Ham and Bean Soup for Your Crockpot

Ham and bean soup: it’s just about as simple as it can get and it takes such little time as this particularly version of ham and bean soup is cooked in a crockpot.   I love how the mildness of tender white beans complements the striking, sweet smokiness of a pastured ham hock in a beautiful and classic combination that has nourished the commonfolk across the United States for a good, long time.   I prefer to serve this classic ham and bean soup accompanied by collard greens gently sautéed in bacon fat with a cranberry masa muffin slathered in fresh butter on the side.

Simple food for simple folk, ham and bean soup is easy and inexpensive to prepare.   Indeed, it should be considered one of my 10 healthy meals under $10 as this recipe easily serves 6 for about $7.50 using heritage breed, meadow-raised ham and organic ingredients.   Not bad. As with most recipes I do insist on organic ingredients and properly raised meats for this ham and bean soup recipe.   You see, sourcing your ingredients properly and cleanly is better for the environment, your farmer, your health and the overall flavor of your dish.   Much like a real artisan cheese or homebaked bread, meadow-raised ham just tastes better.   Charming and subtle nuances of flavor are missing in its factory farmed cousins.

Choosing a crockpot or slowcooker to prepare this ham and bean soup makes feeding your family nourishing foods much more simple.   As a working mother, I understand the challenges mothers face in preparing nourishing meals for their families so we rely on our crockpot fairly heavily.   To me, the crockpot is the modern version of the old-fashioned cauldron that would sit on the hearth bubbling away as mothers, fathers and children worked the fields and cared for the animals in times gone by.

ham and bean soup for your crockpot

By Jenny Published: June 6, 2009

    it's just about as simple as it can get and it takes such little time as this particularly version of ham and bean soup is cooked in a crockpot.


    • 1 Meadow-raised Ham Hock
    • 2 Cups Dry White Beans (I prefer cannellini)
    • 1 Tbsp Raw Cider Vinegar
    • 1 Strip of Kombu
    • 2 Bay Leaves
    • 5 Carrots (Peeled and Diced)
    • 5 Celery Stalks (Peeled and Diced)


    1. Soak the beans overnight with the raw cider vinegar. Remember, the addition of the vinegar creates an acidic environment that makes the beans more digestible. Moreover, it deactivates antinutrients naturally found in legumes and pulses and thusly renders the nutrients found in white beans more bioavailable.
    2. After the beans have soaked overnight or even as long as 24 hours, drain them and rinse them thoroughly.
    3. Add the beans, kombu, ham hock, celery, carrot and bay leaf to a crockpot and cover with fresh, filtered water.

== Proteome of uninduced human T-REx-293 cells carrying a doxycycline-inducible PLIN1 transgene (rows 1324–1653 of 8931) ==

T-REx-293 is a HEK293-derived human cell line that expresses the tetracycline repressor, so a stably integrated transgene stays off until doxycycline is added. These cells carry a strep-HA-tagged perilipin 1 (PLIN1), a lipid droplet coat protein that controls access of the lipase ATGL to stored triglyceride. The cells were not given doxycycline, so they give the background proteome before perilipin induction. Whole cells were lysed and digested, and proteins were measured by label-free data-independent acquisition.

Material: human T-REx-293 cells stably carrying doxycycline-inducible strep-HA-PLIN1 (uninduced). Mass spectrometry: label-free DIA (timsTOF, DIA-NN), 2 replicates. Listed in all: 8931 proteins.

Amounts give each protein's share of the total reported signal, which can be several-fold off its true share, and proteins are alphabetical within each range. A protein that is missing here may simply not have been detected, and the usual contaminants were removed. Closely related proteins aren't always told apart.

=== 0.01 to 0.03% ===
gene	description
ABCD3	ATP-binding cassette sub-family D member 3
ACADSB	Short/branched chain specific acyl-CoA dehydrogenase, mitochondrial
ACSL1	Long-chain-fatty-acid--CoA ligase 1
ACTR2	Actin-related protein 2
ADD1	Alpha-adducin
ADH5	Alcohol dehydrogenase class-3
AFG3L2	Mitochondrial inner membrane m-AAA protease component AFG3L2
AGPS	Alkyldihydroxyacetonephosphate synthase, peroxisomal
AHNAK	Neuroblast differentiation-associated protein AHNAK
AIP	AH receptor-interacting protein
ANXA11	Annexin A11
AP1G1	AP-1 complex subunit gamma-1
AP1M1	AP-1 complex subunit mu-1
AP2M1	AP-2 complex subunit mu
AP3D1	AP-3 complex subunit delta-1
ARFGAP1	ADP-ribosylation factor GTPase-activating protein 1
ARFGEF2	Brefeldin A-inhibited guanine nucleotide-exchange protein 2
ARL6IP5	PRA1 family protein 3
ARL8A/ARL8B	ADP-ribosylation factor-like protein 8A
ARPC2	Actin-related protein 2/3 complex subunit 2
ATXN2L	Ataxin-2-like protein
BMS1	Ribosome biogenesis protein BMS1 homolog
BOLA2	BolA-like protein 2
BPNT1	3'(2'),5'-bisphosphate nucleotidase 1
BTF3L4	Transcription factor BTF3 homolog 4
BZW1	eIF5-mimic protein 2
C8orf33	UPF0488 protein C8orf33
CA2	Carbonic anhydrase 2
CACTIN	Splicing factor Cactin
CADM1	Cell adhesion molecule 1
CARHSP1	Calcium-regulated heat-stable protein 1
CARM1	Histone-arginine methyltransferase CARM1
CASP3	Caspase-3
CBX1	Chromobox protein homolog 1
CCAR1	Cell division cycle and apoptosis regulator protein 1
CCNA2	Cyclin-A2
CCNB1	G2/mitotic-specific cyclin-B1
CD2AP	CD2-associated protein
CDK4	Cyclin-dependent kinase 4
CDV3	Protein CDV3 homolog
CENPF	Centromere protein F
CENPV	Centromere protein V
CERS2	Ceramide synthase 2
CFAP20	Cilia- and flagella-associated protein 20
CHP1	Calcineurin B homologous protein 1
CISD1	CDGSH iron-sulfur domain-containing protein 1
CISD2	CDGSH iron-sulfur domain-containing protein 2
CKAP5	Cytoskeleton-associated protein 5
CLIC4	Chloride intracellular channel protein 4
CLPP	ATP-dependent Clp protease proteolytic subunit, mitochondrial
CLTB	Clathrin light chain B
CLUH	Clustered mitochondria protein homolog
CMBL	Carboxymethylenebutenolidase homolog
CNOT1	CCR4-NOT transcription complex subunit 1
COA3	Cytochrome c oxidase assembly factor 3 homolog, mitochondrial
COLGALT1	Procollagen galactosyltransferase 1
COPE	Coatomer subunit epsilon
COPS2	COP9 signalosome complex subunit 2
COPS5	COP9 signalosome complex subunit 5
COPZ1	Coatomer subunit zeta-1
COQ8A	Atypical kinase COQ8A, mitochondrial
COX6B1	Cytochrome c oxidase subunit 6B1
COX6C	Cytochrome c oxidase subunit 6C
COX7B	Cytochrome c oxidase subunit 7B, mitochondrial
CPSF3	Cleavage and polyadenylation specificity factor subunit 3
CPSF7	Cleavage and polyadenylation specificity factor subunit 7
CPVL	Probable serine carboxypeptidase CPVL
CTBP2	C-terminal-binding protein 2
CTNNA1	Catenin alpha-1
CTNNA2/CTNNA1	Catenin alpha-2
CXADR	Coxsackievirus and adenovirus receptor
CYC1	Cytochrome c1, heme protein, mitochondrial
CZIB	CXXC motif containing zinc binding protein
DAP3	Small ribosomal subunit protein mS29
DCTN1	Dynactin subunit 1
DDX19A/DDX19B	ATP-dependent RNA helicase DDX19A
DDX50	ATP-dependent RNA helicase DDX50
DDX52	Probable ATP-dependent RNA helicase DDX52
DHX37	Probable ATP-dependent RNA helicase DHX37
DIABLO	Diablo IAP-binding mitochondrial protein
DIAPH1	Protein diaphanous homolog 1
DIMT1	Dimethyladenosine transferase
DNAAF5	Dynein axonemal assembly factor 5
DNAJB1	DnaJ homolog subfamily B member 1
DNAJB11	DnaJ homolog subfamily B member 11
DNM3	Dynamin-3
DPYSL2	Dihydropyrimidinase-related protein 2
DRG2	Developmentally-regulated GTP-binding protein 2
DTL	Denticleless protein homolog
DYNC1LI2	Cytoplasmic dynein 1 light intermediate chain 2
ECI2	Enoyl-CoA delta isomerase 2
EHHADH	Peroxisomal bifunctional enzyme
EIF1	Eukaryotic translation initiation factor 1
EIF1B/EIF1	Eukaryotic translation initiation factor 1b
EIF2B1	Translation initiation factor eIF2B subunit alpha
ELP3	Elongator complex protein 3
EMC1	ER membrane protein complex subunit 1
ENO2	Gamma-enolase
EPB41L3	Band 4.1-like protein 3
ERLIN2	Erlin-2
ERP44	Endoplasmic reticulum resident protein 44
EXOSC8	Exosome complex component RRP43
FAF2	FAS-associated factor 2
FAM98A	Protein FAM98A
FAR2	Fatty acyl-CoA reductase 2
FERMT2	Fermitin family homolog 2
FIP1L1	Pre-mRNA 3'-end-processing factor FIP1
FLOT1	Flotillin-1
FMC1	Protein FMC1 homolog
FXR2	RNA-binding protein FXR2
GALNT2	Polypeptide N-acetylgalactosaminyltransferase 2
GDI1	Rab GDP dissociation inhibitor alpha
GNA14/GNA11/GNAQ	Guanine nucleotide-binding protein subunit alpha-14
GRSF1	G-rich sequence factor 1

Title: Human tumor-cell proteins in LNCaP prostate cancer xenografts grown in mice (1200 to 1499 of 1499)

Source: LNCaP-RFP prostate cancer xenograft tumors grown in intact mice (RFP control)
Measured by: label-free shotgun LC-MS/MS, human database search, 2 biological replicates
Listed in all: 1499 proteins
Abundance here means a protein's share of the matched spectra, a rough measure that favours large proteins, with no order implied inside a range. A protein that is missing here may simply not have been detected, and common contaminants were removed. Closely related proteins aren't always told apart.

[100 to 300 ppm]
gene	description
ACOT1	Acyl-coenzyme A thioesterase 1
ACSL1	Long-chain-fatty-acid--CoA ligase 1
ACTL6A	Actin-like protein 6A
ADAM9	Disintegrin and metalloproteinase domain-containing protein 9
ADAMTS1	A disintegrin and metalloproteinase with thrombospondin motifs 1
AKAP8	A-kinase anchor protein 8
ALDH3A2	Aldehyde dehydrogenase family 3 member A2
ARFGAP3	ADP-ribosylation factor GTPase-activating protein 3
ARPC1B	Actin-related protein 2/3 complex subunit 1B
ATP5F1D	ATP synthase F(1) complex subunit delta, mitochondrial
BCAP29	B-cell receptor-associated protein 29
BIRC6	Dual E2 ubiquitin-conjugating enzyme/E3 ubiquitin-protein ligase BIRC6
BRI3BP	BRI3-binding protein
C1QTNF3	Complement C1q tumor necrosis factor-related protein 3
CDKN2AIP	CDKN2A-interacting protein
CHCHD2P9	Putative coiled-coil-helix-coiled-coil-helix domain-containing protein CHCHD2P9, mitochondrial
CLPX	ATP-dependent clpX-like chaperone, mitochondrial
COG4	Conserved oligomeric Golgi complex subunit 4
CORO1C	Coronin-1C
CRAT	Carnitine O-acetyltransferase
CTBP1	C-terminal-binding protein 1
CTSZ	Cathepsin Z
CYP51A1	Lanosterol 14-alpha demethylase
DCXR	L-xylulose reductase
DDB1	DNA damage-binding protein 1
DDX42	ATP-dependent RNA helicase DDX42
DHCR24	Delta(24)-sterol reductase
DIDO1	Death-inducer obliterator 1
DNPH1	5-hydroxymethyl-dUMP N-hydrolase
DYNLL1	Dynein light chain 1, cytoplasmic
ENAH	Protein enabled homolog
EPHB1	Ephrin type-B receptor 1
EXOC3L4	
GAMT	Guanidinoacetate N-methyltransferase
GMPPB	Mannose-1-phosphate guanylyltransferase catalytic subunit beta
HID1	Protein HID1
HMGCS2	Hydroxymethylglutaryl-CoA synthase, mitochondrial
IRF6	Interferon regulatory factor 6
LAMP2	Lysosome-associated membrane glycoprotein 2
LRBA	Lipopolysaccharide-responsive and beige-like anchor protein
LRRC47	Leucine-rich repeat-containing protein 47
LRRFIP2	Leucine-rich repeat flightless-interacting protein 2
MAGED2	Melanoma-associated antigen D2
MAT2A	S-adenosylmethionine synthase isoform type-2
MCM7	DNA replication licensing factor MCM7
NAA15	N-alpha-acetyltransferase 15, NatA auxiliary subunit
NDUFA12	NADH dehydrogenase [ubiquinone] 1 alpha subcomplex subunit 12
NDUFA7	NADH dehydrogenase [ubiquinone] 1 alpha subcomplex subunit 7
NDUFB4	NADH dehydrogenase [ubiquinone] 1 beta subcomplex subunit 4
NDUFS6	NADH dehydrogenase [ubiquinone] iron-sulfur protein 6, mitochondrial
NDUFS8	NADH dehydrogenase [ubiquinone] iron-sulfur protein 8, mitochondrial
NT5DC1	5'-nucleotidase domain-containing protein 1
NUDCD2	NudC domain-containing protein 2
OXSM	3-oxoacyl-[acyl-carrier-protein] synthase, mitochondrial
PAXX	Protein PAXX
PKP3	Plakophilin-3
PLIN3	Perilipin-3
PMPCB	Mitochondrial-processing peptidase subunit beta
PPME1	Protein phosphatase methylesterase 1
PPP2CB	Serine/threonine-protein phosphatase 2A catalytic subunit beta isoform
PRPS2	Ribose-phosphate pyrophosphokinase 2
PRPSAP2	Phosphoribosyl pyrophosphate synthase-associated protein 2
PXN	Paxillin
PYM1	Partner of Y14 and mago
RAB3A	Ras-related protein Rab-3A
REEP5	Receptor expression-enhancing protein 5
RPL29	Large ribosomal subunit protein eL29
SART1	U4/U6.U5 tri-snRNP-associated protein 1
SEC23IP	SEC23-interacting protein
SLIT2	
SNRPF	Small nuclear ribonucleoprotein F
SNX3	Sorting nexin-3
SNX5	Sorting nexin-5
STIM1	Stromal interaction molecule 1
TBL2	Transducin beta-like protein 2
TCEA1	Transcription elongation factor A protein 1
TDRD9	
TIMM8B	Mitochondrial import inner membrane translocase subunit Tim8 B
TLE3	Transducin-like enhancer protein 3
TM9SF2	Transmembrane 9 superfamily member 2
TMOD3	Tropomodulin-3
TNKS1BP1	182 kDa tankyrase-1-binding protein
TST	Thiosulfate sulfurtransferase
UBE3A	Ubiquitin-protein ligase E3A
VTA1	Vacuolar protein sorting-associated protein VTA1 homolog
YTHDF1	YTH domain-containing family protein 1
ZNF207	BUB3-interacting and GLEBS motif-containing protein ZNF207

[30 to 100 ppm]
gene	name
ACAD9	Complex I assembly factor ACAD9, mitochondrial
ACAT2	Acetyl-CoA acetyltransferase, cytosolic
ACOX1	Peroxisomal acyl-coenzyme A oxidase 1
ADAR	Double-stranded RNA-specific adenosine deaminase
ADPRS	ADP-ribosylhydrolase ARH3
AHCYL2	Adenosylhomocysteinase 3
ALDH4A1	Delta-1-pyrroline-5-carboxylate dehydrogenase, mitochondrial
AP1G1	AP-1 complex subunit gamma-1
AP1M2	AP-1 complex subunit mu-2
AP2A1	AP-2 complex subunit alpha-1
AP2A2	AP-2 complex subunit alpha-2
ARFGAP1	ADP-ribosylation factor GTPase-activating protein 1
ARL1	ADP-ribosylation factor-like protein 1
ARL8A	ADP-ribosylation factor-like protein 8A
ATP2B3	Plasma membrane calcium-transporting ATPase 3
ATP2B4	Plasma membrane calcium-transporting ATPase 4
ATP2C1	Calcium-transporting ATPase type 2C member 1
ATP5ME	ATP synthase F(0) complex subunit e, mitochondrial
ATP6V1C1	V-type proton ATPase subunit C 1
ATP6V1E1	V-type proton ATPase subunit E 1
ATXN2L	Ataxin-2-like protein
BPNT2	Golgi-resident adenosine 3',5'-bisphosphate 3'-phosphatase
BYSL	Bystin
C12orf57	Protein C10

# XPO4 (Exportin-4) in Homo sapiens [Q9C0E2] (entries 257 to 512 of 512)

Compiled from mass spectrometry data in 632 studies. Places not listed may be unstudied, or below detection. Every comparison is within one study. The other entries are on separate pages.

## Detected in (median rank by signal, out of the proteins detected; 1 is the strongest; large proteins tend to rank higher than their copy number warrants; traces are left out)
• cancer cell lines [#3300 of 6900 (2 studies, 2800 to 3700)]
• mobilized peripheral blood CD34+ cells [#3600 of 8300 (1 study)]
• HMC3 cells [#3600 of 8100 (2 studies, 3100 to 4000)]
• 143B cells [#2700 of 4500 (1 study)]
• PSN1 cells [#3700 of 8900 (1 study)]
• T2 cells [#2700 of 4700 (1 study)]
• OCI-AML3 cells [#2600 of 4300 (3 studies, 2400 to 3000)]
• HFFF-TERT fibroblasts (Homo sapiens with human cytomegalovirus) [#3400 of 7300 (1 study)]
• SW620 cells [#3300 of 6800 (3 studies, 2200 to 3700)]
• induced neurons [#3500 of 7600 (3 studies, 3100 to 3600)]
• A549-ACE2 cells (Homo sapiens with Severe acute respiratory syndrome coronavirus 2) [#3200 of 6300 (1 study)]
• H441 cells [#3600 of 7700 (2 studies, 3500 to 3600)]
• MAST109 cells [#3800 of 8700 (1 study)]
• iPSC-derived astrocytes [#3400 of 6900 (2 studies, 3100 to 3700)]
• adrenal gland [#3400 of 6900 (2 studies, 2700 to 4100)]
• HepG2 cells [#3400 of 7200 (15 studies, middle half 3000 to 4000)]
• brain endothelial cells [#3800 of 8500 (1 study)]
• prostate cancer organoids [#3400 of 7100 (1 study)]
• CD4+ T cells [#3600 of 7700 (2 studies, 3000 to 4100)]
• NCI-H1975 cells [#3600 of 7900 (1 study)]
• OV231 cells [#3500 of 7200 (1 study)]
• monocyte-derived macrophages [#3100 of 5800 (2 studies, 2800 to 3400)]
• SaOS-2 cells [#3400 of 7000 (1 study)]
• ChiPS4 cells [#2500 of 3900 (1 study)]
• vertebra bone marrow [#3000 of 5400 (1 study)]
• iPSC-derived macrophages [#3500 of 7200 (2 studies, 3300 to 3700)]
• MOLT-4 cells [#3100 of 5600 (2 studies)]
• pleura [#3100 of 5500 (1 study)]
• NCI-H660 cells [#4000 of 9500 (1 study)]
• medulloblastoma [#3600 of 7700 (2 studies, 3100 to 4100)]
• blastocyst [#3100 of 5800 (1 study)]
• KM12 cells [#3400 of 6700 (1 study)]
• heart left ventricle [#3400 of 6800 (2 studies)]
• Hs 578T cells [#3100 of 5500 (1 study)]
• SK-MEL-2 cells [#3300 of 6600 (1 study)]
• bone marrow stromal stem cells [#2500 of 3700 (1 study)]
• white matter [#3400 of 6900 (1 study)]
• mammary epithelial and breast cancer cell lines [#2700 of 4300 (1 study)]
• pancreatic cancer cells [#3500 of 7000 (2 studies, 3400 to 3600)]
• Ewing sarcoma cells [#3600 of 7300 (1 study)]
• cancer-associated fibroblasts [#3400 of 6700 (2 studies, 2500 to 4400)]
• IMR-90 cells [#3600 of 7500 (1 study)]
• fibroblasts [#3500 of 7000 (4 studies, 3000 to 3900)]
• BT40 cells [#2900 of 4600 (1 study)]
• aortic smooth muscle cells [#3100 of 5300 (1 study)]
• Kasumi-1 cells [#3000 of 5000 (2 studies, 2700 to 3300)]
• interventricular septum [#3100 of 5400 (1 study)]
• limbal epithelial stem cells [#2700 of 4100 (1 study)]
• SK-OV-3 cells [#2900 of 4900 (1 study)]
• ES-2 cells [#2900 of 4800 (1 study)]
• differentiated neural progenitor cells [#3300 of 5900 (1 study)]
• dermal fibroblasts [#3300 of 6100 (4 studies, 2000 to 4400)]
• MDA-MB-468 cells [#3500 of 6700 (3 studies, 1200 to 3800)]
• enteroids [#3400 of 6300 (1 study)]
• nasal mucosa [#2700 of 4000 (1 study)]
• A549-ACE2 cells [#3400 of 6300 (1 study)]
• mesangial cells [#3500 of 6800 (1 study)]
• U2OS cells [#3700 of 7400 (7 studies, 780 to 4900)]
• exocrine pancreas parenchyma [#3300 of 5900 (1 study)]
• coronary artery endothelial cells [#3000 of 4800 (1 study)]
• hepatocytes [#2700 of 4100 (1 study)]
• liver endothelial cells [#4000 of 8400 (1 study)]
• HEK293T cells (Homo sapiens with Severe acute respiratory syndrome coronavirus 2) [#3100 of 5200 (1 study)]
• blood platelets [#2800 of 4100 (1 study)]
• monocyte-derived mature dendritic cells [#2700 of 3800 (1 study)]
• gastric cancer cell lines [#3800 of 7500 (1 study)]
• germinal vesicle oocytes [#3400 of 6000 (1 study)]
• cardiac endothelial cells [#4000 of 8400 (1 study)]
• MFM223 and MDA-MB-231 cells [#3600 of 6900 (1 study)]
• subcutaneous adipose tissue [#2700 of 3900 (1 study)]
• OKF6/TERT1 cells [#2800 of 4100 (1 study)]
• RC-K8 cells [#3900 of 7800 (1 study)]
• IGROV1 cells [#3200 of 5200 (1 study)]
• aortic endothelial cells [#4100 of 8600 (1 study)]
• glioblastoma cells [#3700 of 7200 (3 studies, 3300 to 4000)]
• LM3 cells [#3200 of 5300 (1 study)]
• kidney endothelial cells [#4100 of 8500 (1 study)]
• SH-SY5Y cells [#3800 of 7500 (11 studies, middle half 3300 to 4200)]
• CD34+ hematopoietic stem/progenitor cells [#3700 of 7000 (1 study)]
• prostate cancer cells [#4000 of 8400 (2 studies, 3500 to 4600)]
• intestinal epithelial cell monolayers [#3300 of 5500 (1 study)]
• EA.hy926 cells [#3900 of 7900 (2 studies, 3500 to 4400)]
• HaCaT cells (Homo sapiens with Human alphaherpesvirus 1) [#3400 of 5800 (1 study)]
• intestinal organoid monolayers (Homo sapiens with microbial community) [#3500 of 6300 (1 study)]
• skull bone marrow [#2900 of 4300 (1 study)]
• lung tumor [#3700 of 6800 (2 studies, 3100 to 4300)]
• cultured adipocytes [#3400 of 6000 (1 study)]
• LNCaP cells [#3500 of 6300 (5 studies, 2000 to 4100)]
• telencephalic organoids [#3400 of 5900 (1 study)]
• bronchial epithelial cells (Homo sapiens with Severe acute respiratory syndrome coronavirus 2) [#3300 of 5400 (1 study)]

4. Cook on low for 24 hours or on high for 12 or so until the beans are fall-apart tender and the meat from the ham hock has fallen off the bone.
    5. Serve ham and bean soup with Cranberry Masa Muffins instead of cornbread and a big pile of sauteed greens with garlic.

    Learn to Cook Real Food

    Inspired Recipes, Tips and Tutorials.

    What people are saying

    1. Jenny says

      Meaghann –

      Kombu is a sea vegetable that you can find,dried, in health food stores – usually in the Asian foods section.  It offers a good chunk of minerals and is thought to help you  better digest beans.  If you can’t find kombu, it’s perfectly fine to omit it from the recipe for ham and bean soup.

       – Jenny

    2. Wramblin' Wreck says

      I am a new reader, especially interested in fresh, slow-cooked foods. Slow cooking has become a way of life due to a disability.

      Two comments on this recipe:
      1) In my opinion an onion would be a welcome addition to the recipe (and maybe a clove or two of garlic.)
      2) Again in my opinion, I would add a little thickener, flour or arrowroot starch. No a lot, just enough to ensure the soup will coat the back of the spoon.

      Acidifying the bean soaking liquid is good to know. Thanks for the tip. I will definitely use it for soaking beans.

      Thanks for the interesting, well designed web site. I plan to visit here often. I am always interested in discussing slow-cooked foods and even sharing slow-cook recipes.

      Wramblin’ Wreck

    3. Alissa says

      You recommend adding apple cider vinegar to the white beans. I’m new to this idea of deactivating anti-nutrients, so I want to make sure I understand. In this article about that subject, at the bottom is a chart on what to do with what types of beans. It recommends adding vinegar, lemon juice or whey to fava, lentils or black beans. But for white, kidney or brown beans it just says use plain, soft water. Can you explain why you recommend the vinegar in the white beans as well?


      Thanks for the recipes. Great site!

    Leave a Reply

    Your email address will not be published. Required fields are marked *